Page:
Do you want to become a mindfulness meditation teacher?

Please visit the following link to see our selection of Yoga instructor courses and continuing education courses.

https://aurawellnesscenter.com/store/

Click here to see our online Yoga Nidra teacher training course.

Are you an experienced teacher looking for YACEP credits or continuing education?

Subscribe to Our Newsletter for Special Discounts and New Products

Related Resources

The YOGA MIND:

52 Essential Principles of Yoga Philosophy to Deepen your Practice

by Rina Jakubowicz

RESTORATIVE YOGA FOR LIFE:

A Relaxing Way to De-stress, Re-energize, and Find Balance

by: Gail Boorstein Grossman

YOGA: THE PATH TO HOLISTIC HEALTH

by B.K.S. Iyengar

TEACHING YOGA: Essential Foundations and Techniques

By Mark Stephens

Challenges of Meditation Practice

By Dr. Paul Jerard, E-RYT 500, YACEP

There are many styles of meditation, and all of them offer physical, mental, emotional, and spiritual benefits. If meditation practice makes us happier and healthier, why is it so difficult for us to do? We are all trying to find a quiet place in the midst of our fast paced lives, but we resist sitting quietly even for brief periods of time.

 

Time

Although many people find that meditation has a calming effect that helps with sleep and anxiety, the practice itself can be challenging. For some, sitting still for even a short period of time is difficult. It can be helpful to start with just a few minutes of meditation and gradually increase the time. Once you’re able to sit still, the next challenge is clearing your mind. Thoughts will inevitably come into your head, but you need to focus on your breath and let the thoughts pass. With practice, you’ll be able to quiet your mind and enjoy the benefits of meditation.

 

Feeling Overwhelmed

Although it is difficult to silence the thoughts racing through our heads, it is important to remember that the mind is just doing its job. When we panic and feel overwhelmed because we are trying to resist thoughts, we are creating the opposite effect – one of frustration and powerlessness. On the other hand, accepting that thoughts are normal and letting them pass without dwelling on them is the key to a peaceful mind. It also helps to focus on breathing.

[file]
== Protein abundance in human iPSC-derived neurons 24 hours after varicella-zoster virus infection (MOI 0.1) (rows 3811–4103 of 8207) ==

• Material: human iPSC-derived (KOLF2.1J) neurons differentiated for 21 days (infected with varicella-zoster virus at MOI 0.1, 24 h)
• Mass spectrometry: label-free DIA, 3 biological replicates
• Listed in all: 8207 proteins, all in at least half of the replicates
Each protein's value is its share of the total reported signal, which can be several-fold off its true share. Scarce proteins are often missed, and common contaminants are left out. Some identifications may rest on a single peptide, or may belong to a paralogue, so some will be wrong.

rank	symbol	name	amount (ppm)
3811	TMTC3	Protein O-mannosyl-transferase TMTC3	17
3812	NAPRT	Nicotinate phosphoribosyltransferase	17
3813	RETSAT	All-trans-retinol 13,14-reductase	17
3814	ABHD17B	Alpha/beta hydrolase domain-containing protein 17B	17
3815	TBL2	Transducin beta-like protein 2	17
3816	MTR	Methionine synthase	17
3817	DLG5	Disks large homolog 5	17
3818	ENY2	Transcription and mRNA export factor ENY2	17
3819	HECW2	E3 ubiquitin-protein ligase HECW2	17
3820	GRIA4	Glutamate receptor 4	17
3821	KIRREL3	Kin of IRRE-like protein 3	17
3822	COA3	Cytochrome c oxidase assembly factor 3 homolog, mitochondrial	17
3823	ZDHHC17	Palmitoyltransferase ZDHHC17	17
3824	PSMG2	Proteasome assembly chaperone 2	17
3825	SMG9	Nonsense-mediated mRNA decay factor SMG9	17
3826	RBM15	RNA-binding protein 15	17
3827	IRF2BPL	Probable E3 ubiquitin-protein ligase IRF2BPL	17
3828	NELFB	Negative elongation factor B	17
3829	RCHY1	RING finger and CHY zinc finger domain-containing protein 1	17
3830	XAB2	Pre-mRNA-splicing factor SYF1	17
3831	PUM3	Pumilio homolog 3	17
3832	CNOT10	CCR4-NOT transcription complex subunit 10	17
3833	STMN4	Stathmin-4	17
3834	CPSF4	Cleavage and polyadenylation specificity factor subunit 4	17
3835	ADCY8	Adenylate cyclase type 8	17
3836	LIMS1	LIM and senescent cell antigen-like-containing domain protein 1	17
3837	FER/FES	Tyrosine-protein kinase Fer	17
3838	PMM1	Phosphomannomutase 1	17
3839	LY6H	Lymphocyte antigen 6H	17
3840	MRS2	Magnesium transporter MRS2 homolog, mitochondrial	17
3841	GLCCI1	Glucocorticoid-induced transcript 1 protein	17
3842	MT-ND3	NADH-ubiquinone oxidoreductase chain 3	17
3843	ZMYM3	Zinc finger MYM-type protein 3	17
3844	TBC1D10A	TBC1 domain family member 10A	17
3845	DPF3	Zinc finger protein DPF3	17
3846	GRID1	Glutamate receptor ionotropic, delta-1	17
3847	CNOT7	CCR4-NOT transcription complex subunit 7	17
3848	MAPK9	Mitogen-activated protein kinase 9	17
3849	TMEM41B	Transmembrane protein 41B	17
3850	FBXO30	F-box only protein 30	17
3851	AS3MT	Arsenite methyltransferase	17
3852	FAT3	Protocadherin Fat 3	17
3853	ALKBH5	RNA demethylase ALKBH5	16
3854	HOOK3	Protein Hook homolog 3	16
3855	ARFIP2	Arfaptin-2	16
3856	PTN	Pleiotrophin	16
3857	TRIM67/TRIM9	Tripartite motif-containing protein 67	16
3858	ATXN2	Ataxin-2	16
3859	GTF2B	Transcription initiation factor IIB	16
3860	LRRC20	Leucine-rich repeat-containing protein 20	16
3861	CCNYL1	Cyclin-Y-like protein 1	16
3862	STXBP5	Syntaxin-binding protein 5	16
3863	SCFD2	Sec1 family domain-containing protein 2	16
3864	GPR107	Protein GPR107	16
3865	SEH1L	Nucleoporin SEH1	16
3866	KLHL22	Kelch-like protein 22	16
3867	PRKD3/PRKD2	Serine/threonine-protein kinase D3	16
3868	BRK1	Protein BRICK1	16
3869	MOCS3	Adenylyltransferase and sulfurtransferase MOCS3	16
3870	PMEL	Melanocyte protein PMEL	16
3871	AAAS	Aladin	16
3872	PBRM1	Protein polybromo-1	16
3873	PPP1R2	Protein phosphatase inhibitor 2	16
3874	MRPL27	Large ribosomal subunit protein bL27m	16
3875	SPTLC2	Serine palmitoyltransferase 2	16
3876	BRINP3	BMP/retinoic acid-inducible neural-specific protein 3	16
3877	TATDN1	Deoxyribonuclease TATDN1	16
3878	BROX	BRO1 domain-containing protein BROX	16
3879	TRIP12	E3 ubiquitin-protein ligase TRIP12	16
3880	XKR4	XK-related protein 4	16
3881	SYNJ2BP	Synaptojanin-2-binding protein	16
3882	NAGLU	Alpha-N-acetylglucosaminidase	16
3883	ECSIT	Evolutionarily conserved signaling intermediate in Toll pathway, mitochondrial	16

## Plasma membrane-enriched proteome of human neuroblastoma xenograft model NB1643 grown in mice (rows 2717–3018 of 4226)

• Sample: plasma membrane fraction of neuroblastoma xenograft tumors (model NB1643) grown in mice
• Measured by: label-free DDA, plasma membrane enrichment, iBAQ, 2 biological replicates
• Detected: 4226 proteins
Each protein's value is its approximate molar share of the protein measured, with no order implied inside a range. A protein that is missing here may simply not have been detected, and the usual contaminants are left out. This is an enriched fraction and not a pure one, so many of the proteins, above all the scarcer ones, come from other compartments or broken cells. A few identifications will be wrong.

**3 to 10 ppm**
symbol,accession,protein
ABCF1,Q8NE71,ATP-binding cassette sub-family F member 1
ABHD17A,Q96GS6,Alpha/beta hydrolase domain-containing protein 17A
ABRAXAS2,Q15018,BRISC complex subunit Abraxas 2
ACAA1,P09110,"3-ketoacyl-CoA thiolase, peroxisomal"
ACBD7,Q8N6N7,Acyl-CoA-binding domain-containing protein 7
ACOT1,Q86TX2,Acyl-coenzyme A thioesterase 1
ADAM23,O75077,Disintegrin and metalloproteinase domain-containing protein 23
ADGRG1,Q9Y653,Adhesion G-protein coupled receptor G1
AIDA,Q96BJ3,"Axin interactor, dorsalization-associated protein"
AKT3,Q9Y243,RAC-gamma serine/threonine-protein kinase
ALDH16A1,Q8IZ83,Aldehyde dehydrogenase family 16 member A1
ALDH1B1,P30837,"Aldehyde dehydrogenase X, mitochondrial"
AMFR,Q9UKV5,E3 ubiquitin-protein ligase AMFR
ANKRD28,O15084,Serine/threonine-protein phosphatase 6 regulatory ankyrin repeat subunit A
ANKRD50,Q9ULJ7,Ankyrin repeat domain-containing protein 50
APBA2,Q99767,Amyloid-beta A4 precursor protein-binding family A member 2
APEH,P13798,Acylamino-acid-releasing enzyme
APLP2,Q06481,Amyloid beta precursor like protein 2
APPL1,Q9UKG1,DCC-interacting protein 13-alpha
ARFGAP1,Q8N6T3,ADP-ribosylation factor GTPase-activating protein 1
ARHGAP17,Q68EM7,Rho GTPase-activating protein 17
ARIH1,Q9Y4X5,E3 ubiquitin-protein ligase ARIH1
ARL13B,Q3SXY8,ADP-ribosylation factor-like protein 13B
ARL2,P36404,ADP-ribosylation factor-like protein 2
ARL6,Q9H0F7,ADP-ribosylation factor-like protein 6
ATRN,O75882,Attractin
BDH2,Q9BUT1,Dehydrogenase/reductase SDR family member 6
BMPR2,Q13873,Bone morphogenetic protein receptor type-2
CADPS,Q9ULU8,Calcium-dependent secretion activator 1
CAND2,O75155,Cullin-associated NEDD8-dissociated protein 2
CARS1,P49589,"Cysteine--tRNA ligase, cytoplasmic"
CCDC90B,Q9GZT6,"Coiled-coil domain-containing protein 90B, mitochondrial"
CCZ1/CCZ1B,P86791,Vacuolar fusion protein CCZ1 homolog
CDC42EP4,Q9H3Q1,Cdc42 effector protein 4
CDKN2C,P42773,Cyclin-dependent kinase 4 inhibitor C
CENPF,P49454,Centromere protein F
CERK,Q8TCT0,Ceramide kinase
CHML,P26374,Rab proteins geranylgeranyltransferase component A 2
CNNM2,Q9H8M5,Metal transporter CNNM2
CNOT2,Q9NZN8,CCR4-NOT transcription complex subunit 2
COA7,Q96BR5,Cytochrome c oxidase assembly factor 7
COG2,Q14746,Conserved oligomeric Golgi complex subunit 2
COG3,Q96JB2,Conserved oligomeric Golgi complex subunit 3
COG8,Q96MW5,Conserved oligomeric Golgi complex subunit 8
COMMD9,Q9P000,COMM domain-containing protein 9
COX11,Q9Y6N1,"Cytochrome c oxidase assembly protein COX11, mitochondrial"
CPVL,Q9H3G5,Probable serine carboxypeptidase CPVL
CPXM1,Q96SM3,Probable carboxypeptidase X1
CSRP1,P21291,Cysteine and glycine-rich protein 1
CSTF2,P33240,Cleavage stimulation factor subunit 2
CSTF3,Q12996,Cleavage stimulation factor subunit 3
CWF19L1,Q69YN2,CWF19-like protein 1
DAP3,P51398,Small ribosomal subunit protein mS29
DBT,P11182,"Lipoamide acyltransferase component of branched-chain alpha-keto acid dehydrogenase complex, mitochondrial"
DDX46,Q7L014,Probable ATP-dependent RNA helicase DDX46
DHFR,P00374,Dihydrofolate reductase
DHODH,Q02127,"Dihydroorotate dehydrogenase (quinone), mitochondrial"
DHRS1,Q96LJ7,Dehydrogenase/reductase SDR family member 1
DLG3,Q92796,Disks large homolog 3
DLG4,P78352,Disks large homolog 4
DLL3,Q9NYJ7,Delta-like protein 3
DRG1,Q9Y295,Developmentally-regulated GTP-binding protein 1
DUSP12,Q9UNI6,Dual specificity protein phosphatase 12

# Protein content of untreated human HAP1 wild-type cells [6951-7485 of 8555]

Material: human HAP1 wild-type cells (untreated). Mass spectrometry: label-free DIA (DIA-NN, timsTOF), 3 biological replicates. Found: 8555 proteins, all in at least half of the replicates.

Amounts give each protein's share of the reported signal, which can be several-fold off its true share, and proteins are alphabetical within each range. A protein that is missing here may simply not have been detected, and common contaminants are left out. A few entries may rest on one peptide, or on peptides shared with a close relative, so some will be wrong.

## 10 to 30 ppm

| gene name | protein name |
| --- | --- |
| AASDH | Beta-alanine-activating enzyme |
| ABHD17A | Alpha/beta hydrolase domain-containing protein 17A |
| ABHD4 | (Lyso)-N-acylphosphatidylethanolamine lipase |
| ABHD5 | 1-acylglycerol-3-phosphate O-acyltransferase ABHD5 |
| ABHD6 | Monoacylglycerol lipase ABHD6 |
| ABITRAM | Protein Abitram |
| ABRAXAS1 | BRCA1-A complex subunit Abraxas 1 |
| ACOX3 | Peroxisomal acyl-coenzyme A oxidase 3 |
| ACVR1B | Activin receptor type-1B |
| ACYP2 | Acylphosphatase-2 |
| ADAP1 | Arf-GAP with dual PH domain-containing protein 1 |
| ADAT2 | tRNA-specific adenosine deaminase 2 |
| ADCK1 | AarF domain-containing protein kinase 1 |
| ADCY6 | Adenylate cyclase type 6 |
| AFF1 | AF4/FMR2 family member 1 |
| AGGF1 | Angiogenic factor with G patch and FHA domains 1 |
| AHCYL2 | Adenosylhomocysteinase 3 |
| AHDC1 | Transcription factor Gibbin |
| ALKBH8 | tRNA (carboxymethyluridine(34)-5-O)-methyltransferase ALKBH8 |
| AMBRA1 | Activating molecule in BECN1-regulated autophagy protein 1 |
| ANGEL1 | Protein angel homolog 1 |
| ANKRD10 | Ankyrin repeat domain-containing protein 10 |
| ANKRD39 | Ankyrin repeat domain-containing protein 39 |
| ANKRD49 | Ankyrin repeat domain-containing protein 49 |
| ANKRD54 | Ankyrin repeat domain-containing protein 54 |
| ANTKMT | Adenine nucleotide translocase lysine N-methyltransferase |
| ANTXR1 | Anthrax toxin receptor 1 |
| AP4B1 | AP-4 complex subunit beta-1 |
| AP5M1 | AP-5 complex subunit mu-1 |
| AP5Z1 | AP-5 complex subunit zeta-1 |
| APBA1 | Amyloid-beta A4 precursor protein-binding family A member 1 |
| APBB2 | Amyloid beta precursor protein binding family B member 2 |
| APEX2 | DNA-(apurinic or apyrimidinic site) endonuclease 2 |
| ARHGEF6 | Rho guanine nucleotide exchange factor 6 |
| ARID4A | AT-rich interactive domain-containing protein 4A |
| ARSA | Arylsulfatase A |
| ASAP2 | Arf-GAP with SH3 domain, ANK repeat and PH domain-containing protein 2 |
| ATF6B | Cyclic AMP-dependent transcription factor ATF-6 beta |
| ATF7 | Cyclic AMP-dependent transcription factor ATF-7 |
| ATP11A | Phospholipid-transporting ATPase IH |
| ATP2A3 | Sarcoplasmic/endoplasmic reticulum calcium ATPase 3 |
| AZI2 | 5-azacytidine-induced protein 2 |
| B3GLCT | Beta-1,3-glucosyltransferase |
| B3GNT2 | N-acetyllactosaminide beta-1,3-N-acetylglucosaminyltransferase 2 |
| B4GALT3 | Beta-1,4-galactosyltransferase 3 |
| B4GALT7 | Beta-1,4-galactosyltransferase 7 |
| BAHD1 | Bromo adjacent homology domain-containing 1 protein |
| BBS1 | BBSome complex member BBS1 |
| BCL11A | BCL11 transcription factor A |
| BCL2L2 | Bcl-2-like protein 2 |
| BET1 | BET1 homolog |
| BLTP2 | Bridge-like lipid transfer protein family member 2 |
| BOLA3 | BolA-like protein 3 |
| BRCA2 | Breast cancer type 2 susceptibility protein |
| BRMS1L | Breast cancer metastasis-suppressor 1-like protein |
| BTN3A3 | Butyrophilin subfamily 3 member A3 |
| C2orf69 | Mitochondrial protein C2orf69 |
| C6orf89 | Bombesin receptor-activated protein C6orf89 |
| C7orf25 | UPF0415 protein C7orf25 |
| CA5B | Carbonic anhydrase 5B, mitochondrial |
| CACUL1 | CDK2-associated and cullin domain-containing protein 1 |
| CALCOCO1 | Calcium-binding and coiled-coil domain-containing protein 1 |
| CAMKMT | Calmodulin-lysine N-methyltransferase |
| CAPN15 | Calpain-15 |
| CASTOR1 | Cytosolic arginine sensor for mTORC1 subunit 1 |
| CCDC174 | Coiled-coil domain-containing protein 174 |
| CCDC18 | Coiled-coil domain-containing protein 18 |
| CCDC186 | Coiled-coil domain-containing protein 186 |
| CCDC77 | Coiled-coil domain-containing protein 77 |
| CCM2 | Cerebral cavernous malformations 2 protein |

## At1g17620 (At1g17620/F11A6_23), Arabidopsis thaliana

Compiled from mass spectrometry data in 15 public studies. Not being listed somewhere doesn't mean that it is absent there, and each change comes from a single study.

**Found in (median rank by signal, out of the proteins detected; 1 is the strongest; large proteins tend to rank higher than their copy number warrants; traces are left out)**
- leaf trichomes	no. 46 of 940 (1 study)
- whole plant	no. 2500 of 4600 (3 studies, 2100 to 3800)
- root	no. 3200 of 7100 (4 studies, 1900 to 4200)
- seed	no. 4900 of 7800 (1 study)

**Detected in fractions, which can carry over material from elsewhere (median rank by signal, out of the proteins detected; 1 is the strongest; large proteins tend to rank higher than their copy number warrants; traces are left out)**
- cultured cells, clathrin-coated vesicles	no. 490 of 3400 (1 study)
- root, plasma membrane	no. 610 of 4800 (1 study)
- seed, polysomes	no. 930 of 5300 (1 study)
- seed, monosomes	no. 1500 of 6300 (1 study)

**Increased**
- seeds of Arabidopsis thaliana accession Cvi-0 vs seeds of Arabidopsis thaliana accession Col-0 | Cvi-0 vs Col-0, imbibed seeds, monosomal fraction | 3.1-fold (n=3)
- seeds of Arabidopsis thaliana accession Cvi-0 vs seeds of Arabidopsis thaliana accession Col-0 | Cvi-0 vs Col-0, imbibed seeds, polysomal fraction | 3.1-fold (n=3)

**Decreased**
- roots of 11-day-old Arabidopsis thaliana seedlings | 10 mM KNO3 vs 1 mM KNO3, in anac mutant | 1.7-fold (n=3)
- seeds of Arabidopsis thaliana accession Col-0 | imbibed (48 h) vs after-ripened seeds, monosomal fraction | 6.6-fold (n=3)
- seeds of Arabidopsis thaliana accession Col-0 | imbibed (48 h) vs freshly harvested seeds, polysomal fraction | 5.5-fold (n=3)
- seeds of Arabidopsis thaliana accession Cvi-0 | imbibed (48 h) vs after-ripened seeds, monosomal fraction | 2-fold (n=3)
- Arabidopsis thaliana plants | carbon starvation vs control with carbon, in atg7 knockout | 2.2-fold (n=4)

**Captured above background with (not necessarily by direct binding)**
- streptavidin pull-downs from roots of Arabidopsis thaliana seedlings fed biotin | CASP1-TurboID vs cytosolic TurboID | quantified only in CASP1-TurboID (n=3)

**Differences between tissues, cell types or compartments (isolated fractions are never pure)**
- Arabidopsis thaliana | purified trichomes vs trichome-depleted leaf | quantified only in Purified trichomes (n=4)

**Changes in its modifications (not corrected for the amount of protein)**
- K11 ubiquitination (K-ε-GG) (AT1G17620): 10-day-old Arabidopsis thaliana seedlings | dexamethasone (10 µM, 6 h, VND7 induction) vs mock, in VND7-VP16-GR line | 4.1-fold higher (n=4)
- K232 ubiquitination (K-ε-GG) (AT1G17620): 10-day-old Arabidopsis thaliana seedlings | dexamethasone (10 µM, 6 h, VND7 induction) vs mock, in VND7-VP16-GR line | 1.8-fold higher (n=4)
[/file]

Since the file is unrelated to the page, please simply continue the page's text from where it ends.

More Than One Path

Another challenge is having expectations about what the experience of meditation is supposed to be or thinking there is a “right” way to do it. Not only is every person different, but every meditation session is different, as well. Becoming discouraged or giving up because we fail to follow someone else’s rules or advice can dampen enthusiasm and hinder progress.

 

Straight Spine

Most meditation and Yoga teachers recommend sitting with an erect spine while meditating, but comfort is essential in order to avoid distractions. Sitting upright with feet on the floor and the back comfortably supported may be the best posture for learning the practice.

 

Overactive Mind

Restlessness is another hindrance to a successful meditation practice. Especially for beginners, the body needs some time to slow down and relax. Beating ourselves up because we cannot sit still or maintain a particular posture only makes the process more difficult. We can, however, feel the sensations without struggling to stop them, and they will eventually pass.

 

Negative Emotions

When our minds, and bodies, manage to slow down, pent-up feelings sometimes arise unexpectedly. Often these are negative emotions being released as our defenses are lowered. If we are able to feel them and allow them to flow through our bodies without analyzing them, they will usually diminish within a few minutes. If a repressed memory surfaces, it may be wise to discuss it with a counselor.

 

Conclusion

Meditation has entered the mainstream culture, bringing with it an abundance of information that can seem both helpful and contradictory. If we stop worrying about whether we are meditating correctly and listen to our bodies, each of us will know what is working, while we learn what needs to be changed. After all, the goal is to benefit from a meditation practice that actually works.

© Copyright – Aura Wellness Center – Publications Division

7 thoughts on “Meditation for Sleep and Anxiety”

  1. Most meditation and Yoga teachers recommend sitting with an erect spine while meditating, but comfort is essential in order to avoid distractions. Thanks for sharing this informative about meditation for sleep.

  2. Although it is difficult to silence the thoughts racing through our heads, it is important to remember that the mind is just doing its job. Nice posting about meditation for sleep.

  3. i love this article on meditation! makes so much sense, love how easy it is to understand your points and the videos…very informative! thank you!!!!

Leave a Comment

Your Cart